Sunday, August 22, 2010


Congressman Gary Peters, incumbent in the Michigan 9th district is repeatedly telling his constituents that he is an independent and moderate politician.  After almost 2 years of voting with his party, he is now trying to backpedal by telling us that he will help the small businessman to create jobs.
Besides voting on the 2000 page healthcare bill and the cap and trade bill, here are some more samples of how he really feels and how he voted.  His change of heart is coming a little too late.

 Voted YES on $192B additional anti-recession stimulus spending. (Jul 2009)
$7 billion Increase in Fund balance appropriation (without fiscal year limitation).

With respect to the Unemployment Trust Fund and to the Black Lung Disability Trust Fund: Removes the FY2010 limitation as well as the specific dollar amount for such advances, replacing them with such appropriations as may be necessary.

Increases from $315 billion to $400 billion the maximum loan principal for FY2009 commitments to guarantee single family loans insured under the Mutual Mortgage Insurance Fund (MMIF).

Increases from $300 billion to $400 billion the limit on new Government National Mortgage Association (GNMA or Ginnie Mae) commitments to issue guarantees under the Mortgage-Backed Securities Loan Guarantee Program.

Proponent's argument to vote Yes:Rep. LEWIS (D, GA-5): This bipartisan bill will provide the necessary funds to keep important transportation projects operating in States around the country. The Highway Trust Fund will run out of funding by September. We must act, and we must act now.

Opponent's argument to vote No:Rep. CAMP (R, MI-4): [This interim spending is] needed because the Democrats' economic policy has resulted in record job loss, record deficits, and none of the job creation they promised. Democrats predicted unemployment would top out at 8% if the stimulus passed; instead, it's 9.5% and rising. In Michigan, it's above 15%. The Nation's public debt and unemployment, combined, has risen by a shocking 40% [because of] literally trillions of dollars in additional spending under the Democrats' stimulus, energy, and health plans.

We had a choice when it came to the stimulus last February. We could have chosen a better policy of stimulating private-sector growth creating twice the jobs at half the price. That was the Republican plan. Instead, Democrats insisted on their government focus plan, which has produced no jobs and a mountain of debt.

Voted YES on modifying bankruptcy rules to avoid mortgage foreclosures. (Mar 2009)

Voted YES on additional $825 billion for economic recovery package. (Jan 2009)
Congressional Summary:Supplemental appropriations for job preservation and creation, infrastructure investment, energy efficiency and science, assistance to the unemployed, and State and local fiscal stabilization, for fiscal year ending Sept. 30, 2009.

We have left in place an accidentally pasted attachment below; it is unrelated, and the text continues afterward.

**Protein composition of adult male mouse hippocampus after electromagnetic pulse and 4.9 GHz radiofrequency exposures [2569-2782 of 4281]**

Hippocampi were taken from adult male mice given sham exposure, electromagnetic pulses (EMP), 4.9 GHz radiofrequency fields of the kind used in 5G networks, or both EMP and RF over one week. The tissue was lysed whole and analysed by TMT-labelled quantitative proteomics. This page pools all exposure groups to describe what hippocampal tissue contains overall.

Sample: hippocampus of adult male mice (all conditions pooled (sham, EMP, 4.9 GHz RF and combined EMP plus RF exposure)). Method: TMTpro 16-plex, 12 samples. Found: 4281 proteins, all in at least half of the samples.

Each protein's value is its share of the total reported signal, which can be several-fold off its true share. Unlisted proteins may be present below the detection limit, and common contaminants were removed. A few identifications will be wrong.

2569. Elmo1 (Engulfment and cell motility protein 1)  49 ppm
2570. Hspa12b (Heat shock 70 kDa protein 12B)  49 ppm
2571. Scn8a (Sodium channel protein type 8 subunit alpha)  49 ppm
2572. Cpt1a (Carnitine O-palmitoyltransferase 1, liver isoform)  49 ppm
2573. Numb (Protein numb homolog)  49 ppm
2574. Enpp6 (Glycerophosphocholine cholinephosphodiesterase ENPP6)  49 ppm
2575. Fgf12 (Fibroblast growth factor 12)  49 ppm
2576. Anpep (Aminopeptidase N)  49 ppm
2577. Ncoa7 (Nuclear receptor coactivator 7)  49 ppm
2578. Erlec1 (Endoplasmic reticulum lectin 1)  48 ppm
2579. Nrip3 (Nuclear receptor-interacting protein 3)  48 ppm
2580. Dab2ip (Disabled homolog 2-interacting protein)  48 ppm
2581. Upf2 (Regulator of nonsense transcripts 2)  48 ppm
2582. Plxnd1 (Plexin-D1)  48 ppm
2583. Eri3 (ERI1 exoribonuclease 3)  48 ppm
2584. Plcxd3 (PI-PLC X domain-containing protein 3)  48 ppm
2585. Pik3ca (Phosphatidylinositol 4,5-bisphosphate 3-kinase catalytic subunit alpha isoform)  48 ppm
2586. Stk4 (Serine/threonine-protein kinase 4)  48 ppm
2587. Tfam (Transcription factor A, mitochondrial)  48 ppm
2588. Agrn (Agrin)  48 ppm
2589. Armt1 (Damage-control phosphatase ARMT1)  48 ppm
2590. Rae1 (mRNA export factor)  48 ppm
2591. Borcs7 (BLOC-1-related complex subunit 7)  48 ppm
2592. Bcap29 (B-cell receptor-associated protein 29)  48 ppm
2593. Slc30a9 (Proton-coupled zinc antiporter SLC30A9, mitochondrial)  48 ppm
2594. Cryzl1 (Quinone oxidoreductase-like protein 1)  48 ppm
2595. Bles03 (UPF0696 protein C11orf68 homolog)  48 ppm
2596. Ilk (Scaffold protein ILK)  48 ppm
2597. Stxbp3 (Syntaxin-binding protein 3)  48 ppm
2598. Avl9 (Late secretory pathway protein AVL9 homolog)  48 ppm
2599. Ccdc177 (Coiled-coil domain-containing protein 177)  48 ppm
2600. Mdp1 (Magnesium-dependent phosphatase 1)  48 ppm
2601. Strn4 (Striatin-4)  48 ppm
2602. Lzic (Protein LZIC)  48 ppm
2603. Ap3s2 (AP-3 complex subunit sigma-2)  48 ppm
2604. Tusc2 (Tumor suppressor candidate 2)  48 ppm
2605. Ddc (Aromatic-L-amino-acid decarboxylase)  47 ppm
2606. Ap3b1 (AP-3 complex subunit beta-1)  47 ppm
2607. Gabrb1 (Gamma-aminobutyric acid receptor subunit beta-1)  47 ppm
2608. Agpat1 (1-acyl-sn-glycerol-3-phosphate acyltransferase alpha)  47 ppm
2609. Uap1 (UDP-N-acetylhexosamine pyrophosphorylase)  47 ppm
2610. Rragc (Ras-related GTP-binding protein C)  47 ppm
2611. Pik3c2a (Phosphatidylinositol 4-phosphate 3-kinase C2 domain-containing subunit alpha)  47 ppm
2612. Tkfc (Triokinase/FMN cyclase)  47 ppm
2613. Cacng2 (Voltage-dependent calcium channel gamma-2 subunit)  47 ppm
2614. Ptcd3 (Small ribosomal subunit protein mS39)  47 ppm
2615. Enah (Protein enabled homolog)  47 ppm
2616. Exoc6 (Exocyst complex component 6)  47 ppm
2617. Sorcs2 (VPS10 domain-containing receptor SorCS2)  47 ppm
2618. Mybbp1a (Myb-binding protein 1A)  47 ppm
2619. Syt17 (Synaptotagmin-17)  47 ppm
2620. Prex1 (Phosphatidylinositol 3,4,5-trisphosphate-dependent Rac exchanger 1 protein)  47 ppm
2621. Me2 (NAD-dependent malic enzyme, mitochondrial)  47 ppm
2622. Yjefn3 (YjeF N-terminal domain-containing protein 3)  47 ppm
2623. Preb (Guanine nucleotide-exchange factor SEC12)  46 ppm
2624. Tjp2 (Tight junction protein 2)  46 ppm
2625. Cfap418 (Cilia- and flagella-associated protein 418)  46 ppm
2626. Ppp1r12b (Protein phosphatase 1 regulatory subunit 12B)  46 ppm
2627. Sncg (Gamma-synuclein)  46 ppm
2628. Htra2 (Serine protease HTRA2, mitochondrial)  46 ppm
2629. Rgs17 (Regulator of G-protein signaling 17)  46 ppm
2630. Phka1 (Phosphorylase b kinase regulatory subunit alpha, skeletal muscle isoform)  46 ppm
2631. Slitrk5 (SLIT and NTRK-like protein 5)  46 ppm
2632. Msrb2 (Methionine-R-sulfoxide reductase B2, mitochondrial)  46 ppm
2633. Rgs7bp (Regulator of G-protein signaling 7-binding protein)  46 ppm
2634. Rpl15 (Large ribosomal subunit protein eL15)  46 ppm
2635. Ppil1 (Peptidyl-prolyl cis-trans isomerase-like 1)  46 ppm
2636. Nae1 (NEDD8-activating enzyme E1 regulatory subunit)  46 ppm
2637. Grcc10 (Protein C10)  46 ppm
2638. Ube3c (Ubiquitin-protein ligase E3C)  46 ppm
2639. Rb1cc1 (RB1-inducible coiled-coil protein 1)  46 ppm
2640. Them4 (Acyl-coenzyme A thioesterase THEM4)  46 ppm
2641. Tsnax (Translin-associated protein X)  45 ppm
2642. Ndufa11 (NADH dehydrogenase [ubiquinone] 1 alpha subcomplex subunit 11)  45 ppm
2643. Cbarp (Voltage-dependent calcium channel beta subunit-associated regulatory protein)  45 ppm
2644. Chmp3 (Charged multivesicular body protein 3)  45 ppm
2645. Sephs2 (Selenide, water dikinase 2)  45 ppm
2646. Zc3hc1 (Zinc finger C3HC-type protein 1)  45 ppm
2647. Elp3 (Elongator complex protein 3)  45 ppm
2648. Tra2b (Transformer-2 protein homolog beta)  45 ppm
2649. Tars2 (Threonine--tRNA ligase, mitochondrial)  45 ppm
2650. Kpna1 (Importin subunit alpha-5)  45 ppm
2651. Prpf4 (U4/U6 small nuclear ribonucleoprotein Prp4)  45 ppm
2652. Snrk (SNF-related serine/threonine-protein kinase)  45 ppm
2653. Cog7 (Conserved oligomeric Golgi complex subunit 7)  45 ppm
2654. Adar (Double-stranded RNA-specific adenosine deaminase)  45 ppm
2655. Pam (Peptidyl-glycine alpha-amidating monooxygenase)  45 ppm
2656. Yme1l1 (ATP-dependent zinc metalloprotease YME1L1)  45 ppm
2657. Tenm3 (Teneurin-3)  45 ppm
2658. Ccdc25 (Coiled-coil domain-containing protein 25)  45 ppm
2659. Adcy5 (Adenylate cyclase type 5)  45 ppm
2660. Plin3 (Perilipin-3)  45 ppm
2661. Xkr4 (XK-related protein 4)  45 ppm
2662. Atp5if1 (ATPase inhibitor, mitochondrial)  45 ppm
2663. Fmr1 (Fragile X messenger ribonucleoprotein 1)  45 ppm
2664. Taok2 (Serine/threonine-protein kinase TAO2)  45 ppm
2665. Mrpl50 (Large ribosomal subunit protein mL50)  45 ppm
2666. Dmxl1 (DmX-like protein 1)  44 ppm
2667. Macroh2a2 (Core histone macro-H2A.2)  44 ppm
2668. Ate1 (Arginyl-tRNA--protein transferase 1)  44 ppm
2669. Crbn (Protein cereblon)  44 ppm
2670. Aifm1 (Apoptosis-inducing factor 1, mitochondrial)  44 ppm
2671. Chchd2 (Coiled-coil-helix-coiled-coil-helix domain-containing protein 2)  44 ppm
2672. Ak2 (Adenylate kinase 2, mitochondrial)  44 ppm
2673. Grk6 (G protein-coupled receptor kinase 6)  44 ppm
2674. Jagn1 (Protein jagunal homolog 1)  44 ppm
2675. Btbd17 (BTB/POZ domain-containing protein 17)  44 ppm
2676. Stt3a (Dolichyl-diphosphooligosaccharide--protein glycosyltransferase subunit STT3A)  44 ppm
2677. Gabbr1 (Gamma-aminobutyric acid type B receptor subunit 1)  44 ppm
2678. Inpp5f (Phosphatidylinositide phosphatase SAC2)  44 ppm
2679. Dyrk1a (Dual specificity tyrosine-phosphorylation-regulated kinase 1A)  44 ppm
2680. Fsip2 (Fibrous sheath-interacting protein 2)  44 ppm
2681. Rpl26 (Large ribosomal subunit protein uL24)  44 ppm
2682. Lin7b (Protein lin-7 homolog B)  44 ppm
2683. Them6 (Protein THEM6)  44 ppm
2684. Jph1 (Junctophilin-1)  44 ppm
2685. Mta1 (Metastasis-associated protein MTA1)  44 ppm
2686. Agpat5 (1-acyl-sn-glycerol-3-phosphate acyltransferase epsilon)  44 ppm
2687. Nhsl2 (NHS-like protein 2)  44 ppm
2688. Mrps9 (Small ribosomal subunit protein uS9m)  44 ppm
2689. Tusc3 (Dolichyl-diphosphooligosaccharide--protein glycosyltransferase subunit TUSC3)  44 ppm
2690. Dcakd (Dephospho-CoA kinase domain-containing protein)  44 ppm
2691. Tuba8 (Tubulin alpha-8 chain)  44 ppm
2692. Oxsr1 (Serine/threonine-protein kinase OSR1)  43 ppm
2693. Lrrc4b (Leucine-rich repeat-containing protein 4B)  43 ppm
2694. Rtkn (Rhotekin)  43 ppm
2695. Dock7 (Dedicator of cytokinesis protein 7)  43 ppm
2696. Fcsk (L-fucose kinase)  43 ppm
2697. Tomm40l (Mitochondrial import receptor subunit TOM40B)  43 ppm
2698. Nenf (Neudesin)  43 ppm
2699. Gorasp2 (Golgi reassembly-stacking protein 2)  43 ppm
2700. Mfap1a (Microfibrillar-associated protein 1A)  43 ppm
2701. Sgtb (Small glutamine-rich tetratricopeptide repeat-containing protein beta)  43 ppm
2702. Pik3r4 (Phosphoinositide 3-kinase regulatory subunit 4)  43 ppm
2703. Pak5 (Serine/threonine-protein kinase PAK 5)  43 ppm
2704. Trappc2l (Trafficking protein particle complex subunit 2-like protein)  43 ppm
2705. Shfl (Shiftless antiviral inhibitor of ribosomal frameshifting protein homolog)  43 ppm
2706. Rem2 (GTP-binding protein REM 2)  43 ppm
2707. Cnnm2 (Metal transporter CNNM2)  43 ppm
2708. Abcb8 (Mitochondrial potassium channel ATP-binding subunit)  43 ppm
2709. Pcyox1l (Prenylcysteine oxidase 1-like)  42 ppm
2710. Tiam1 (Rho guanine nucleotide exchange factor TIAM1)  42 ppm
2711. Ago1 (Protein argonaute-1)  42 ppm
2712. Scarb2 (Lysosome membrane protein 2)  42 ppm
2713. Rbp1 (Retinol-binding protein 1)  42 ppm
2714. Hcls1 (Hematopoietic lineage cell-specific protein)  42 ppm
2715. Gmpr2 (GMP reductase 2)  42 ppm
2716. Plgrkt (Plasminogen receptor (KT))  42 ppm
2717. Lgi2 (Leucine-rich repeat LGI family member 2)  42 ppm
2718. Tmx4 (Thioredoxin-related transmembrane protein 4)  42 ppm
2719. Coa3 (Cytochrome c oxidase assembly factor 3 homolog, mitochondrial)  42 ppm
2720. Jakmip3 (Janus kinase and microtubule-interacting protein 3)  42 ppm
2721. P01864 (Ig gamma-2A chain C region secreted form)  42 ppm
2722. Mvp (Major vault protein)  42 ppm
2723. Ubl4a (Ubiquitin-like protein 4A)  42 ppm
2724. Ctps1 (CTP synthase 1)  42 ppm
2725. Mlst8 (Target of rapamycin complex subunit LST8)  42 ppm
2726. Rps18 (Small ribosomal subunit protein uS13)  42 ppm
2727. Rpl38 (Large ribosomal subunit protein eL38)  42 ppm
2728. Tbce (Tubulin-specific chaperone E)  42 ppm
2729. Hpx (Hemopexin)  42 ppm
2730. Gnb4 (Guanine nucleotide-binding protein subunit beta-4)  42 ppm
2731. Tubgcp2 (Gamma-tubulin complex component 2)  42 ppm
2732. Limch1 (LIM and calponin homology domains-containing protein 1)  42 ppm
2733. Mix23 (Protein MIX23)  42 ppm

Proponent's argument to vote Yes:Rep. DAVID OBEY (D, WI-7): This country is facing what most economists consider to be the most serious and the most dangerous economic situation in our lifetimes. This package today is an $825 billion package that does a variety of things to try to reinflate the economy:creating or saving at least 4 million jobs rebuilding our basic infrastructure
providing for job retraining for those workers who need to learn new skills
moving toward energy independence
improving our healthcare system so all Americans can have access to quality treatment
providing tax cuts to lessen the impact of this crisis on America's working families.

Opponent's argument to vote No:

Rep. JERRY LEWIS (R, CA-51): Most of us would agree that the recent $700 billion Troubled Asset Relief Program (TARP) is an illustration of how good intentions don't always deliver desired results. When Congress spends too much too quickly, it doesn't think through the details and oversight becomes more difficult. The lesson learned from TARP was this: we cannot manage what we do not measure. We cannot afford to make the same mistake again.

Sen. THAD COCHRAN (R, MS): We are giving the executive branch immense latitude in the disbursement of the spending this bill contains. We are doing so without any documentation of how this spending will stimulate the economy. Normally, this kind of information would be contained in an administration budget. For items that have a short-term stimulative effect, most of us will feel comfortable debating their merits as an emergency measure. But there is a great deal of spending that is not immediately stimulative.

Voted YES on monitoring TARP funds to ensure more mortgage relief. (Jan 2009)

 I only wanted to emphasize on the big money votes for now. 

Gary Peters did wrong by his constituents and we need to educate our neighbors and friends in this district that he is not representing them.  He's received millions from special interest groups, unions and lobbyists.  These are the people he is representing. 

Rocky Raczkowski has the interest of his constituents at heart. He listens to them, he feels like they do and he will be the representative we need in Washington.  Check out his website at and then donate to his campaign  by clicking on the Donate button.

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